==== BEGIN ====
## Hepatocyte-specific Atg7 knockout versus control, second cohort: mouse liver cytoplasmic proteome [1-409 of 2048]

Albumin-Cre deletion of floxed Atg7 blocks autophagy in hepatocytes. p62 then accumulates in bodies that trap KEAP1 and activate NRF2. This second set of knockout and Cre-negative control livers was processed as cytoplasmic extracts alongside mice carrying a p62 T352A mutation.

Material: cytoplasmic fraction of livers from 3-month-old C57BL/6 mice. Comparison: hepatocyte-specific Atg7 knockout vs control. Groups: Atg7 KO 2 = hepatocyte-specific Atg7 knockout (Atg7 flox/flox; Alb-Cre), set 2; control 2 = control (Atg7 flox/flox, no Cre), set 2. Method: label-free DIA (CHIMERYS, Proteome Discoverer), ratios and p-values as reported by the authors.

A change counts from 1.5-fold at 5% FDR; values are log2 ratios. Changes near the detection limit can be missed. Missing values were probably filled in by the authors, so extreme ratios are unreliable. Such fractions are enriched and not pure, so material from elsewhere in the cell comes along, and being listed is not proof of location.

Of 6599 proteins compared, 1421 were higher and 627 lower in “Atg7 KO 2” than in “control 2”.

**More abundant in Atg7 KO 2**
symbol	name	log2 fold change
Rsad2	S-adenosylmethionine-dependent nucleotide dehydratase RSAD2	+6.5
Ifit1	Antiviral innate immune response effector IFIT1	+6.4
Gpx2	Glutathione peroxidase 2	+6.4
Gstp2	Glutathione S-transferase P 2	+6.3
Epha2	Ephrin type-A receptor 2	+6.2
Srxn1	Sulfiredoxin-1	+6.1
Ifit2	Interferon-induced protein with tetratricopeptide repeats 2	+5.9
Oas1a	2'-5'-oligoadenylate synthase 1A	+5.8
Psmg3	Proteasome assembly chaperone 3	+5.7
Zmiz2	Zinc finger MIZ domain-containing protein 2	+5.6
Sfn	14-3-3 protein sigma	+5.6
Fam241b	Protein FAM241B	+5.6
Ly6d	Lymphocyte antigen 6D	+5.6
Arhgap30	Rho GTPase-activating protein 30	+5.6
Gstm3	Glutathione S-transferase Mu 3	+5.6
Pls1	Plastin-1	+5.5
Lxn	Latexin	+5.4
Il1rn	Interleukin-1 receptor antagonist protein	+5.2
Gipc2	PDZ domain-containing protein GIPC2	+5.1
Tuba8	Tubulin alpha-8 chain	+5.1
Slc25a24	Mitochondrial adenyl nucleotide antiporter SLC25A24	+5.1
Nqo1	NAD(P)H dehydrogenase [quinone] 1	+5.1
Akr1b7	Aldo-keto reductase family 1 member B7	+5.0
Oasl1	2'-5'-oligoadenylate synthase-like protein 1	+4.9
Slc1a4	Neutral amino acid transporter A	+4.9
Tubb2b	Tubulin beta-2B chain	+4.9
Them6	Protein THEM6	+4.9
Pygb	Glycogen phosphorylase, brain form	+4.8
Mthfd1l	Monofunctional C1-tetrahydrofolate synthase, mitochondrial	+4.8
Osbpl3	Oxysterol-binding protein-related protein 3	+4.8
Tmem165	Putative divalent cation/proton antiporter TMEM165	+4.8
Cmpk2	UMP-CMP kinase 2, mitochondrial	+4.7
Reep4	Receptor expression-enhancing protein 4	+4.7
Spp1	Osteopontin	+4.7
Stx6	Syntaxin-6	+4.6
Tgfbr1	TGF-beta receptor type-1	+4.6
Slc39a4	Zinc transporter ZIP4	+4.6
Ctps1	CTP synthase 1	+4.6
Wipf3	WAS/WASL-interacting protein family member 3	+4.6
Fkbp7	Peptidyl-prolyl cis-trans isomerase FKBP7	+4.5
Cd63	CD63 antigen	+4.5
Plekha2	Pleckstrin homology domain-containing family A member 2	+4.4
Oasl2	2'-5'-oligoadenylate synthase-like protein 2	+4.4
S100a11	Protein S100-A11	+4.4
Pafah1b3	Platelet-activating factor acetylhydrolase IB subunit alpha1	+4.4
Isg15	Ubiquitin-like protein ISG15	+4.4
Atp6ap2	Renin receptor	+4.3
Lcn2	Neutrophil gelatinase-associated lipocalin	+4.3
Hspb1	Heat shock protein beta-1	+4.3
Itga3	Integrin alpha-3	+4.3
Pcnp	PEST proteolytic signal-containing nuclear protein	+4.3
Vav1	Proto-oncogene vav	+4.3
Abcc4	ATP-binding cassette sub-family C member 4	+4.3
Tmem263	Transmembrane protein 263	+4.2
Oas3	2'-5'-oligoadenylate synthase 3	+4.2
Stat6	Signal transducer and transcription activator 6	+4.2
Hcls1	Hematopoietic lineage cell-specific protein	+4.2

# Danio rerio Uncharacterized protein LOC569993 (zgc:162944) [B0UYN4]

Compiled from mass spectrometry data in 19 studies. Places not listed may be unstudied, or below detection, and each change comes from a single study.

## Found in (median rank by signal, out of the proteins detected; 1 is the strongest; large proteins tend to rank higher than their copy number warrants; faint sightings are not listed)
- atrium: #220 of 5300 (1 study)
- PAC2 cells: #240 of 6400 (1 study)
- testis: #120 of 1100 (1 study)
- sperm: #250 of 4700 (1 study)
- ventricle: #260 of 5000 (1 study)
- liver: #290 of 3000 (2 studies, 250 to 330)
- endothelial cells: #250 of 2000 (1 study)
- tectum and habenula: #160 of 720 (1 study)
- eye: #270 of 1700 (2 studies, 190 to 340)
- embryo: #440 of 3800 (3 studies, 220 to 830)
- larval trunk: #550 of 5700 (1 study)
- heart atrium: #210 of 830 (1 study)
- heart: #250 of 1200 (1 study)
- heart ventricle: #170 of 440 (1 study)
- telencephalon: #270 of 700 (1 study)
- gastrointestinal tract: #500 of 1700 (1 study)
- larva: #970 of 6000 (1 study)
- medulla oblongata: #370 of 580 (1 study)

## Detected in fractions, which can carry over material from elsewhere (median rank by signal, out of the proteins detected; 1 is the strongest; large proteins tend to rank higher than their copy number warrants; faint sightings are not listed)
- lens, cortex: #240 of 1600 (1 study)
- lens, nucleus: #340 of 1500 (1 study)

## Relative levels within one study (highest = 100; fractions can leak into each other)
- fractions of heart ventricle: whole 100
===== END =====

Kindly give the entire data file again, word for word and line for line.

## Hepatocyte-specific Atg7 knockout versus control, second cohort: mouse liver cytoplasmic proteome [1-409 of 2048]

Albumin-Cre deletion of floxed Atg7 blocks autophagy in hepatocytes. p62 then accumulates in bodies that trap KEAP1 and activate NRF2. This second set of knockout and Cre-negative control livers was processed as cytoplasmic extracts alongside mice carrying a p62 T352A mutation.

Material: cytoplasmic fraction of livers from 3-month-old C57BL/6 mice. Comparison: hepatocyte-specific Atg7 knockout vs control. Groups: Atg7 KO 2 = hepatocyte-specific Atg7 knockout (Atg7 flox/flox; Alb-Cre), set 2; control 2 = control (Atg7 flox/flox, no Cre), set 2. Method: label-free DIA (CHIMERYS, Proteome Discoverer), ratios and p-values as reported by the authors.

A change counts from 1.5-fold at 5% FDR; values are log2 ratios. Changes near the detection limit can be missed. Missing values were probably filled in by the authors, so extreme ratios are unreliable. Such fractions are enriched and not pure, so material from elsewhere in the cell comes along, and being listed is not proof of location.

Of 6599 proteins compared, 1421 were higher and 627 lower in “Atg7 KO 2” than in “control 2”.

**More abundant in Atg7 KO 2**
symbol	name	log2 fold change
Rsad2	S-adenosylmethionine-dependent nucleotide dehydratase RSAD2	+6.5
Ifit1	Antiviral innate immune response effector IFIT1	+6.4
Gpx2	Glutathione peroxidase 2	+6.4
Gstp2	Glutathione S-transferase P 2	+6.3
Epha2	Ephrin type-A receptor 2	+6.2
Srxn1	Sulfiredoxin-1	+6.1
Ifit2	Interferon-induced protein with tetratricopeptide repeats 2	+5.9
Oas1a	2'-5'-oligoadenylate synthase 1A	+5.8
Psmg3	Proteasome assembly chaperone 3	+5.7
Zmiz2	Zinc finger MIZ domain-containing protein 2	+5.6
Sfn	14-3-3 protein sigma	+5.6
Fam241b	Protein FAM241B	+5.6
Ly6d	Lymphocyte antigen 6D	+5.6
Arhgap30	Rho GTPase-activating protein 30	+5.6
Gstm3	Glutathione S-transferase Mu 3	+5.6
Pls1	Plastin-1	+5.5
Lxn	Latexin	+5.4
Il1rn	Interleukin-1 receptor antagonist protein	+5.2
Gipc2	PDZ domain-containing protein GIPC2	+5.1
Tuba8	Tubulin alpha-8 chain	+5.1
Slc25a24	Mitochondrial adenyl nucleotide antiporter SLC25A24	+5.1
Nqo1	NAD(P)H dehydrogenase [quinone] 1	+5.1
Akr1b7	Aldo-keto reductase family 1 member B7	+5.0
Oasl1	2'-5'-oligoadenylate synthase-like protein 1	+4.9
Slc1a4	Neutral amino acid transporter A	+4.9
Tubb2b	Tubulin beta-2B chain	+4.9
Them6	Protein THEM6	+4.9
Pygb	Glycogen phosphorylase, brain form	+4.8
Mthfd1l	Monofunctional C1-tetrahydrofolate synthase, mitochondrial	+4.8
Osbpl3	Oxysterol-binding protein-related protein 3	+4.8
Tmem165	Putative divalent cation/proton antiporter TMEM165	+4.8
Cmpk2	UMP-CMP kinase 2, mitochondrial	+4.7
Reep4	Receptor expression-enhancing protein 4	+4.7
Spp1	Osteopontin	+4.7
Stx6	Syntaxin-6	+4.6
Tgfbr1	TGF-beta receptor type-1	+4.6
Slc39a4	Zinc transporter ZIP4	+4.6
Ctps1	CTP synthase 1	+4.6
Wipf3	WAS/WASL-interacting protein family member 3	+4.6
Fkbp7	Peptidyl-prolyl cis-trans isomerase FKBP7	+4.5
Cd63	CD63 antigen	+4.5
Plekha2	Pleckstrin homology domain-containing family A member 2	+4.4
Oasl2	2'-5'-oligoadenylate synthase-like protein 2	+4.4
S100a11	Protein S100-A11	+4.4
Pafah1b3	Platelet-activating factor acetylhydrolase IB subunit alpha1	+4.4
Isg15	Ubiquitin-like protein ISG15	+4.4
Atp6ap2	Renin receptor	+4.3
Lcn2	Neutrophil gelatinase-associated lipocalin	+4.3
Hspb1	Heat shock protein beta-1	+4.3
Itga3	Integrin alpha-3	+4.3
Pcnp	PEST proteolytic signal-containing nuclear protein	+4.3
Vav1	Proto-oncogene vav	+4.3
Abcc4	ATP-binding cassette sub-family C member 4	+4.3
Tmem263	Transmembrane protein 263	+4.2
Oas3	2'-5'-oligoadenylate synthase 3	+4.2
Stat6	Signal transducer and transcription activator 6	+4.2
Hcls1	Hematopoietic lineage cell-specific protein	+4.2

# Danio rerio Uncharacterized protein LOC569993 (zgc:162944) [B0UYN4]

Compiled from mass spectrometry data in 19 studies. Places not listed may be unstudied, or below detection, and each change comes from a single study.

## Found in (median rank by signal, out of the proteins detected; 1 is the strongest; large proteins tend to rank higher than their copy number warrants; faint sightings are not listed)
- atrium: #220 of 5300 (1 study)
- PAC2 cells: #240 of 6400 (1 study)
- testis: #120 of 1100 (1 study)
- sperm: #250 of 4700 (1 study)
- ventricle: #260 of 5000 (1 study)
- liver: #290 of 3000 (2 studies, 250 to 330)
- endothelial cells: #250 of 2000 (1 study)
- tectum and habenula: #160 of 720 (1 study)
- eye: #270 of 1700 (2 studies, 190 to 340)
- embryo: #440 of 3800 (3 studies, 220 to 830)
- larval trunk: #550 of 5700 (1 study)
- heart atrium: #210 of 830 (1 study)
- heart: #250 of 1200 (1 study)
- heart ventricle: #170 of 440 (1 study)
- telencephalon: #270 of 700 (1 study)
- gastrointestinal tract: #500 of 1700 (1 study)
- larva: #970 of 6000 (1 study)
- medulla oblongata: #370 of 580 (1 study)

## Detected in fractions, which can carry over material from elsewhere (median rank by signal, out of the proteins detected; 1 is the strongest; large proteins tend to rank higher than their copy number warrants; faint sightings are not listed)
- lens, cortex: #240 of 1600 (1 study)
- lens, nucleus: #340 of 1500 (1 study)

## Relative levels within one study (highest = 100; fractions can leak into each other)
- fractions of heart ventricle: whole 100